1. Place Your Horizon Line Carefully
Drafting up a sunset painting is reasonably easy, but it’s important to position your horizon line carefully. Your horizon line will determine where the sunset is being viewed from. For example, if you position your horizon line low on the painting, it will feel like the scene is being viewed from a high point. If the horizon line is high, it indicates that it is being viewed closer to the ground.
2. Tint the Canvas
The secret to a good sunset painting is to create a glow from within and to use a combination of similar colours. Even if the sky looks like it’s one colour, there are many subtle tones throughout the hue. To achieve these subtle variations, use a combination of similar colours to tint the canvas (the base coat), then apply a top coat with varying thickness to allow the base coat to be more visible in certain areas. For more tips on tinting your canvas, watch our sunset painting video tutorial.
3. Pay Attention to Perspective
Sunsets are an exercise in perspective. Pay close attention to the size and position of the different elements in your painting. For example, clouds in the distance will be smaller and lower, whereas clouds that are closer will be larger and higher in the painting.
4. Keep Your Colours Clean
Give your sunset maximum impact by keeping your colours clean. The clouds can be a little dirty, but the sky should be vibrant. The luminosity of your colours is key to creating a convincing sunset. Complimentary colours generally become muddy when mixed together, so we would recommend avoiding this combination where possible. You will need to be particularly careful when blending blue and orange because it will quickly turn into a brown.
5. Use Glazes
A glaze is created when you mix paint with a clear medium to create translucency. Glazes are perfect for sunset paintings because they can be used to increase vibrancy and create optical blending of complimentary colours. Optical blending is when you put unmixed colours next to each other on a painting and the viewer perceives these as a new, mixed colour. One way to achieve this effect is to apply your first colour, let it dry and then paint a glaze on top of it.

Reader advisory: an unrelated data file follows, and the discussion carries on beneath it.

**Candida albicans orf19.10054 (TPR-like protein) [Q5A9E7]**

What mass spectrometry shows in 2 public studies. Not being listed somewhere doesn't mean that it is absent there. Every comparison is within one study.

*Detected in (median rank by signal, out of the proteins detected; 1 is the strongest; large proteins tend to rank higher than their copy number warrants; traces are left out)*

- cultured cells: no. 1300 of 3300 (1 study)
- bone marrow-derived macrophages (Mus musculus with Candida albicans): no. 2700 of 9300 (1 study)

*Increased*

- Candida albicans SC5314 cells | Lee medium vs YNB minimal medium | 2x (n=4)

6. Use Contrast
Create an eye-catching sunset by contrasting your colours. If the sky is too bright, the intensity of the sun will be lost. To make your sun really stand out, use a bright colour for your sun and darker colours for the surrounding sky.
7. Make Your Clouds Fluffy
It’s important to ensure that the clouds in your sunset painting have no hard edges and are not too uniform. Clouds diffuse light and are the reason sunsets have such beautiful, warm and varying colours. This means they are not always white and will, on most occasions, be affected by the ambient light that surrounds them.
8. Don’t Overwork the Foreground
The main focal point is the setting sun and the sky around it. For this reason, you should simplify the foreground so that it doesn’t compete with the sunset.
9. Add Reflections to the Water
If your sunset is over the ocean, or another body of water, your scene will have a beautiful reflection. When you’re creating this reflection, think of it as a simplified upside-down version of the painting. Many artists actually turn the painting upside-down to create an accurate reflection. All the colours will be the same, but the tones will be slightly more subdued.
10. Think a Little Bit Like an Impressionist
When creating a sunset painting, we find it helpful to think a bit like an Impressionist. If you look closely at sunset paintings, they often share many traits found in an Impressionist style painting. For example, Impressionist painters created scenes by paying close attention to the effects of light, but not necessarily recording all the smaller details.
When it comes to painting sunsets, it helps to have a few tricks up your sleeve. Use our top tips to capture the subtle, yet stunning, beauty of this timeless subject. To learn more about sunset painting, watch our step-by-step video tutorial. Share your work with us on social media by using @montmarteart.